2022 - 23
“I am now facing life head on. Instead of drowning, I am now swimming.”
There’s little doubt that this was an exceptionally challenging year for victim-survivors. As living costs have risen, the economic instability facing survivors has spiralled, making our work more critical than ever.
Between 1 April 2022 and 31 March 2023, we worked hand-in-hand with those women with lived experience and our partners to:
What we achieved
In the first year of our new three-year strategy, Making Waves 2022-2025, we have achieved so much towards our goal to save lives and stop economic abuse forever.Some of the highlights from across our four strategic priorities include:
Public understanding and behaviour change
We supported victim-survivors during the peak of the cost-of-living crisis by providing vital information on the tactics used by abusers and the support available. We also worked with partners to raise awareness of economic abuse, including inspiring and supporting HSBC UK’s national advertising campaign.
Professional response and systems change
We worked collaboratively with the financial services sector to drive forward how the sector supports people subjected to economic abuse as vulnerable customers. Most notably, we worked with our partner Lloyds Banking Group and helped them to support more than 3,300 customers affected by financial abuse via our secondment to their Domestic and Financial Abuse team.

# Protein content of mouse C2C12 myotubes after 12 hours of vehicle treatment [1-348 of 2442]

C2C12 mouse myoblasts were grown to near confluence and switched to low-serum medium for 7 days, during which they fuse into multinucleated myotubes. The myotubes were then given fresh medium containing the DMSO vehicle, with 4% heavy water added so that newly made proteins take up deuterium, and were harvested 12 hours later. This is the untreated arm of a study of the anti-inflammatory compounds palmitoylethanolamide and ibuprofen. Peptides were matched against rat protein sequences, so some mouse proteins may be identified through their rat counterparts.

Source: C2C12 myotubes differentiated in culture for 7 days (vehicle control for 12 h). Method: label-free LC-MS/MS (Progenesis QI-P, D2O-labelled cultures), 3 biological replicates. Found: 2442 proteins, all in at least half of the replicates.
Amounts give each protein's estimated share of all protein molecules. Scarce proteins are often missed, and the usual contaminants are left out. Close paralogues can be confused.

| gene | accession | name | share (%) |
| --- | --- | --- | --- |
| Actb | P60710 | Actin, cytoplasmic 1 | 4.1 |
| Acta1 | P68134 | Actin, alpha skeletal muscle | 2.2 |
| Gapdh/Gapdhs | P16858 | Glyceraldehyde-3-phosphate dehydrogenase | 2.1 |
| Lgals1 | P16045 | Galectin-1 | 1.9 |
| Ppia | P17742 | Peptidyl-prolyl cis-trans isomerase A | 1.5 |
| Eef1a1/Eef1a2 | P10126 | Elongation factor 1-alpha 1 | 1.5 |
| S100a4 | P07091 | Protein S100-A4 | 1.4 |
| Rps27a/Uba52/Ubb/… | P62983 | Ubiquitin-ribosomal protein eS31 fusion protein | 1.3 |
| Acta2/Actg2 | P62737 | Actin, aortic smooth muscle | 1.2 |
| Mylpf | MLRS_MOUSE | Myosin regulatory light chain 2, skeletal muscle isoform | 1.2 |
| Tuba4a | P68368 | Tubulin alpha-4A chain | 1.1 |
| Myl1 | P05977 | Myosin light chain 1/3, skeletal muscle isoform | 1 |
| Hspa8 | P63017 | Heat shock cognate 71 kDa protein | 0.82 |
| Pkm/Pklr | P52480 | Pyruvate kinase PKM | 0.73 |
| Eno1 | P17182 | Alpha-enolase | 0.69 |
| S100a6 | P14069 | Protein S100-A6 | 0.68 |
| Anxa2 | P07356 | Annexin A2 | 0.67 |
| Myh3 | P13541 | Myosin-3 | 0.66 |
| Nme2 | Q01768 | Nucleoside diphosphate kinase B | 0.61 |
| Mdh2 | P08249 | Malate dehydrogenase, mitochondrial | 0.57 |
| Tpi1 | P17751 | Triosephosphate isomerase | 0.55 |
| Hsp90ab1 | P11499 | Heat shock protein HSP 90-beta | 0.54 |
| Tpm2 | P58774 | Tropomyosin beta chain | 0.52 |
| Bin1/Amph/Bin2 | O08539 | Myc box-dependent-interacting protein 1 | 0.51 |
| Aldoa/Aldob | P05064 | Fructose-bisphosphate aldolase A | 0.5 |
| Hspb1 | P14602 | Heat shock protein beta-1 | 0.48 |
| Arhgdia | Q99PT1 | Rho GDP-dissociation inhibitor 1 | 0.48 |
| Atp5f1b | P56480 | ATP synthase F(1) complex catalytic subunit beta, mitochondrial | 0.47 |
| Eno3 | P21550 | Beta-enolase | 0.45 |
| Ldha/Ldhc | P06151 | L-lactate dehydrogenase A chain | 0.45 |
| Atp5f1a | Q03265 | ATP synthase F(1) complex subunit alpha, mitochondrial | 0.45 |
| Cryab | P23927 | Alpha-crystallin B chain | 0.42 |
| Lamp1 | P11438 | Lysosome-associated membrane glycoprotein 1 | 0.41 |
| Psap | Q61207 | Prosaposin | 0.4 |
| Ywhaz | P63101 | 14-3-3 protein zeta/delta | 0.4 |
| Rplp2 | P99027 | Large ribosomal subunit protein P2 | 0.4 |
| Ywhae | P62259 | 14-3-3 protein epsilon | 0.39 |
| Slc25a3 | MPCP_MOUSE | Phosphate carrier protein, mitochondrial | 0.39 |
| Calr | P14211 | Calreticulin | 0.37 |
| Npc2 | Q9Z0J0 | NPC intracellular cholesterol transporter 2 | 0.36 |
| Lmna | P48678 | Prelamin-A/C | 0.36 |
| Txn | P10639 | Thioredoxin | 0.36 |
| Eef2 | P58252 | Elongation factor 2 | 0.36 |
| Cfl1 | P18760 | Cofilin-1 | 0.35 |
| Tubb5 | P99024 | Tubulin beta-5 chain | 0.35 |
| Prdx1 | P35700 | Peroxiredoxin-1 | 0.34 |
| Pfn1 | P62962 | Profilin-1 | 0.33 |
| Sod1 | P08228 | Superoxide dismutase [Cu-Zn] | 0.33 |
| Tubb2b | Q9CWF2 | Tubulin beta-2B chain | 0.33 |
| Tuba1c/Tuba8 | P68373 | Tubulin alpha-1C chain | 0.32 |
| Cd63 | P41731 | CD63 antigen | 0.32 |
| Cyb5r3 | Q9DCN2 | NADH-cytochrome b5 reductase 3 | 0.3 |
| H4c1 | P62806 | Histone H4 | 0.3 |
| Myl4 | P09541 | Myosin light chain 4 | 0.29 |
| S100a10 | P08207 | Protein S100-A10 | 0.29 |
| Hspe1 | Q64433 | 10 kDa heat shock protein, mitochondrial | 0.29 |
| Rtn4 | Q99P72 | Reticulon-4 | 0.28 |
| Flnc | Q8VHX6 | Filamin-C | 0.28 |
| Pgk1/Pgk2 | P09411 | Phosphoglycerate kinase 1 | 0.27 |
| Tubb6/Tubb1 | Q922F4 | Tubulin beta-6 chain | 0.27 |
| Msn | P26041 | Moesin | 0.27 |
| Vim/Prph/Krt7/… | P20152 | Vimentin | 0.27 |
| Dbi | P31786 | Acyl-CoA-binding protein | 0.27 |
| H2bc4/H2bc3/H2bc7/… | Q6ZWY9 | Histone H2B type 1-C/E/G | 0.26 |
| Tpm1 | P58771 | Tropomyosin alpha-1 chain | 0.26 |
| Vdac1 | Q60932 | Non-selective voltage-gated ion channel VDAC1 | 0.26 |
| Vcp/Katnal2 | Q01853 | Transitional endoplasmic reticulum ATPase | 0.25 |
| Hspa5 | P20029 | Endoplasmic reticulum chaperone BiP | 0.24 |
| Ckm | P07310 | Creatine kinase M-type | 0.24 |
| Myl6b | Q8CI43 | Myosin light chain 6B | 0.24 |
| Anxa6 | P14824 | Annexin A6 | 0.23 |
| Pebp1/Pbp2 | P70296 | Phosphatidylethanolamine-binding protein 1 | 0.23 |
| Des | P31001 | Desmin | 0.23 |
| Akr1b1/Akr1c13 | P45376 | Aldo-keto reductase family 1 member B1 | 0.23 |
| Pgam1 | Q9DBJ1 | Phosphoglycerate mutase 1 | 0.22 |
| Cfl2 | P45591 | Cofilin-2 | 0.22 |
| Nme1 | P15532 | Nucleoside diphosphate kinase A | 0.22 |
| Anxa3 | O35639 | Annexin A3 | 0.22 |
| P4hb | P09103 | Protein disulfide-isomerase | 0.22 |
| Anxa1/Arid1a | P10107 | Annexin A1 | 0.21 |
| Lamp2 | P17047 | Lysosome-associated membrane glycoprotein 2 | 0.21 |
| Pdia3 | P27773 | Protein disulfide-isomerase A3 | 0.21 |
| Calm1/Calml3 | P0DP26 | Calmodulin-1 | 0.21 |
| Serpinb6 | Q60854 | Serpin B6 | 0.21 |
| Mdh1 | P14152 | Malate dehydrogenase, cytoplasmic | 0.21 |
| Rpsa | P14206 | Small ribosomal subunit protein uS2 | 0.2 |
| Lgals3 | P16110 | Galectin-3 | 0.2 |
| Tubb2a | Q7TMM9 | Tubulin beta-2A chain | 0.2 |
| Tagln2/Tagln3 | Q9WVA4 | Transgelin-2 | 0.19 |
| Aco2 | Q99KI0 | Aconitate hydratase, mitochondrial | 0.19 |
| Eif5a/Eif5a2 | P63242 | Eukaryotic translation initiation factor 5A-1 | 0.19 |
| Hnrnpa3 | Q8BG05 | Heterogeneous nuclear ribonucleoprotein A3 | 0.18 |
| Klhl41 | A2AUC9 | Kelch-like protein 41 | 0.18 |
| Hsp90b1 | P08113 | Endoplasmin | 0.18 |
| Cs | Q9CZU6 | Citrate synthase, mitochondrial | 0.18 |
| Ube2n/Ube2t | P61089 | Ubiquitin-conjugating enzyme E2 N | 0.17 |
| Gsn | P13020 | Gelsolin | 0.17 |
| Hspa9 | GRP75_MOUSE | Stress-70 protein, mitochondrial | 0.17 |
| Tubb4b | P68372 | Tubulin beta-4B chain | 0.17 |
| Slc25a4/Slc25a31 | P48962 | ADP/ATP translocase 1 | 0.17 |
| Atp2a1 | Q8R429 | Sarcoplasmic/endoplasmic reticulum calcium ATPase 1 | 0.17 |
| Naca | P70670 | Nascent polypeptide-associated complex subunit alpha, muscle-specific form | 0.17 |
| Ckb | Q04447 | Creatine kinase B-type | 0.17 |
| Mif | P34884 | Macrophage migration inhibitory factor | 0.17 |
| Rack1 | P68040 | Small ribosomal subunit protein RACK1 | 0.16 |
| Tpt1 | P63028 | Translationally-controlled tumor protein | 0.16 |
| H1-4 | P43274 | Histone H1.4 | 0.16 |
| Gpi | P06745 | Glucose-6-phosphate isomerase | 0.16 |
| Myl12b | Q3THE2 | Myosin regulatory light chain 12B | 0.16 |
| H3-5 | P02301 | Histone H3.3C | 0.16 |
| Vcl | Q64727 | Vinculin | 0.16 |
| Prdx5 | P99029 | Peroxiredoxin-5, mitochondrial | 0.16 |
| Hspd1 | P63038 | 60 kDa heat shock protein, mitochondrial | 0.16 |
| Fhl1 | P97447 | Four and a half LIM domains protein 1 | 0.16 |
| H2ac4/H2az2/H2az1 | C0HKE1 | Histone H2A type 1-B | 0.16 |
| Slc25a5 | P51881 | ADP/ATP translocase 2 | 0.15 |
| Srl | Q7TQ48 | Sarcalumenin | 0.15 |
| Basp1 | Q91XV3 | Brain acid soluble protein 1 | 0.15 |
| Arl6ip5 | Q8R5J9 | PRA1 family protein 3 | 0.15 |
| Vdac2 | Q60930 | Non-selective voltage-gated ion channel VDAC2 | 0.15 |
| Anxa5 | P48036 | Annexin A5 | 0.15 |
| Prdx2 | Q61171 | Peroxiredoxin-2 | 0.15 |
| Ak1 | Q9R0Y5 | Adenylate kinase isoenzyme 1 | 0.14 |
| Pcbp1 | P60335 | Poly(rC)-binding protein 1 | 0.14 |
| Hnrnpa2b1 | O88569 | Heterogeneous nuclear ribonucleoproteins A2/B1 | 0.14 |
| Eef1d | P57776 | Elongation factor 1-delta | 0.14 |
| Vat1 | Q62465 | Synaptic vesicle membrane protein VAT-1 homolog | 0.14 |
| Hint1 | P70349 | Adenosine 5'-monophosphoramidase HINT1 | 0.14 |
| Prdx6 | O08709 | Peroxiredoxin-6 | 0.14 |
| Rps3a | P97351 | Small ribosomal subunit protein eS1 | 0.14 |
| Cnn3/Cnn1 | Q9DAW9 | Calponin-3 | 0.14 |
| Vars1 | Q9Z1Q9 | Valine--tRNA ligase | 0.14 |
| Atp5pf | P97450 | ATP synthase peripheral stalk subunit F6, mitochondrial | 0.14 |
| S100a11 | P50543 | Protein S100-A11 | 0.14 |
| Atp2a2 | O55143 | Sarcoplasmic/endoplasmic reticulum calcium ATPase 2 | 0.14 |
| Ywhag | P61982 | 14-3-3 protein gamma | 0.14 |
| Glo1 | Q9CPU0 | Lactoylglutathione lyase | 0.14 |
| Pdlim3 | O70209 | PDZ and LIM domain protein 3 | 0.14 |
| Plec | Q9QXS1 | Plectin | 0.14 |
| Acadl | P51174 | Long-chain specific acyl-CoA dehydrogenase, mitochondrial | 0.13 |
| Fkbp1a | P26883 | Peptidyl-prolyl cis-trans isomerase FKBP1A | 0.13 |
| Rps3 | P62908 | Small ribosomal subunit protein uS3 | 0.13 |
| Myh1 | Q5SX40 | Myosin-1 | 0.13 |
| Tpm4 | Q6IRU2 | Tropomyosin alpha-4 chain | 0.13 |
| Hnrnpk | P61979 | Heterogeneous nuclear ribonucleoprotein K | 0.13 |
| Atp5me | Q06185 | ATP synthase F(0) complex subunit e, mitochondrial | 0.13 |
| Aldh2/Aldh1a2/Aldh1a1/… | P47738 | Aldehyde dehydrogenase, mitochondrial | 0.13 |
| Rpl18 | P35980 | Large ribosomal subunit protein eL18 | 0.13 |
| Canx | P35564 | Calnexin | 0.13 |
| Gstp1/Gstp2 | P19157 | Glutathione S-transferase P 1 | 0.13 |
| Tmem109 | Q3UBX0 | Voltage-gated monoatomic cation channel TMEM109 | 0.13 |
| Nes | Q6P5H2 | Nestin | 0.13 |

Legal, regulatory and public policy change
Building on our work on the 2021 Domestic Abuse Act, which named and defined economic abuse in law for the first time, we successfully influenced reforms to the child maintenance service. These changes will make it safer and easier for victim-survivors to access the child support they are entitled to.
Survivors, partnerships, evidence and equality
By working closely with victim-survivors and listening to their voices, we were able to quickly respond to the cost-of-living crisis. We provided vital information on our website and, alongside Women’s Aid, successfully called for government support to secure the emergency fund pilot.
“I feel so very privileged to be able to contribute to so worthy a cause. Fighting for those who come after us so to make their paths a bit easier...”
During the relationship, the abuser controlled the joint bank account and racked up debts worth more than £20,000 in Freya’s name. When Freya was referred to the Financial Support Line, run by our frontline partner Money Advice Plus, the specialist advisor helped her to claim additional benefits she was entitled to for herself and her disabled son. The advisor also liaised with her creditors, and they agreed for all the debt she had been coerced into to be written off.
Previous Impact Reports
For our full audited accounts, please see the Charity Commission website.